New judge in town

Headrick picked as new General Sessions judge

Assistant Blount County District Attorney Robert Headrick put on the black robe of a judge yesterday at 10 a.m.

The Blount County Commission chose Headrick over attorney Laura Rule, manager of the Legal Aid Society’s Blount County office, and attorney Steve Merritt to become the new General Sessions judge, Division IV. Headrick replaces Judge David Duggan, who won his race in August to become the new Circuit Court Division II judge.

Headrick received 15 of the 21 votes, with Commissioners Monika Murrell, Bob Proffitt, Wendy Pitts Reeves, Bob Ramsey and David Ballard voting for Rule. Commissioner Joe McCulley passed.

“This is one of the most important things -- short of the birth of my children -- to happen in my life. I appreciate the commission’s confidence in me,” Headrick said.

Headrick was sworn in Wednesday morning at 10 a.m. in the Division IV courtroom on the third floor of the Blount County Justice Center. A reception will follow.

The commissioners also chose colleagues Steve Samples as their new chairman, Gary Farmer as their chair pro-tem and Mike Lewis as parliamentarian.

Samples won with 16 aye votes and outgoing commissioner Bob Ramsey joked that Samples did better than he ever did. “Congratulations Commissioner Samples, you got more votes than I ever did,” he said.

Samples said he was grateful for the vote. “I hope I do you proud,” Samples said.

The commissioners made the choices in a special called meeting prior to the monthly commission workshop.

Samples took verbal applications to fill the position of General Sessions Court Division IV from the audience and then commissioners made nominations.

Commissioner John Keeble nominated Headrick, Proffitt nominated Rule and Reeves nominated Merritt.

During questioning from commissioners, each said they planned to run for the position in 2010.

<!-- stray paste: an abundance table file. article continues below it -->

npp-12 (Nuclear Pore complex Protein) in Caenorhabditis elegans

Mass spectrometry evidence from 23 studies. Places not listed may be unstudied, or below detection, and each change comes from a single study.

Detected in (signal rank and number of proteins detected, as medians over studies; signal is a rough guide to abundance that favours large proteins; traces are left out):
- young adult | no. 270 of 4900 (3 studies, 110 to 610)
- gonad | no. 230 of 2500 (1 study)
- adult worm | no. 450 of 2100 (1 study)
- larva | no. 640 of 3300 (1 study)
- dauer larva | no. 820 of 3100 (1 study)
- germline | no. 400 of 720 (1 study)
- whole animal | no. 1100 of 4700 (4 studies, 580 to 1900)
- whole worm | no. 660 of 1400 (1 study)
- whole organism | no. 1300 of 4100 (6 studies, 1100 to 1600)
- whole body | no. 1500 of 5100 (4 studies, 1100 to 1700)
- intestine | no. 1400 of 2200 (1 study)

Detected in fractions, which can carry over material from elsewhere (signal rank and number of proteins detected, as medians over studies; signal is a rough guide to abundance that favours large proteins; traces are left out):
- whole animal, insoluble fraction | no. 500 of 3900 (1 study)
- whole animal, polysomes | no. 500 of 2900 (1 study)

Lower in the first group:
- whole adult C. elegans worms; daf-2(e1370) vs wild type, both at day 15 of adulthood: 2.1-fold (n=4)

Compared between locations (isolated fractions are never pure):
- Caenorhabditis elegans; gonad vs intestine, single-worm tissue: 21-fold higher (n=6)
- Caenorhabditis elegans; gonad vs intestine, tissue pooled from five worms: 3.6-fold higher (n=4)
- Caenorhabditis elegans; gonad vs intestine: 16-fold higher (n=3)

Each of the candidates took a few moments to introduce themselves to the commissioners. Each had filed copies of their resumes with the commission.

Headrick said that since graduating law school in 1991 he had spent his career as an attorney in public service. He said he was a prosecutor in Florida and worked civil law with the state attorney general’s office in Tennessee after returning home to Blount County in 1998. He then became an assistant district attorney in Blount County.

Headrick said he clerked for a domestic relations attorney, had experience trying crimes involving children and also gained experience trying domestic violence cases. The prosecutor said that General Sessions Court is the “touchstone” for all criminal cases and that he was ready to serve as judge in that court.

“I am a native of Blount County and certainly feel I can only better serve the people of Blount County in the position of General Sessions judge,” he said.

Merritt said he had lived in Blount County since he was 13 and cited his age and experience as reasons for choosing him. He graduated law school from the University of Tennessee in 1976 and began practicing in Blount County in 1977. “I’ve handled all the types of cases that come into General Sessions Court,” he said.

Merritt said he had served in place of judges in General Sessions Court at various times when they have been absent and said he was the most experienced and oldest candidate of the three.

“Hopefully with age and experience comes wisdom, and I hope you’ll consider that and vote for me,” he said.

Rule said she had many years experience in the legal profession. “I have represented large corporations and, as one of my clients said of himself, I have represented ‘people who don’t have two nickels to rub together,’” she said.

Rule said she has practiced in state and federal courts and argued case in all the state appellate courts, including the Tennessee Supreme Court. “Much of my practice has been in General Sessions Court,” she said. “The General Sessions Court is the first court and many times the only court that people see.”

Rule said after several years of private practice, attorney Buzz Thomas convinced her that “I needed Legal Aid and Legal Aid needed me,” so she took a position with the agency and in 2002 became manager of the Blount County Legal Aid office serving indigent residents in the area. “

“I am now at the point in my life where I can more fully appreciate the wise words of Winston Churchill. ‘You make a living by what you get. You make a life by what you give,’” she said.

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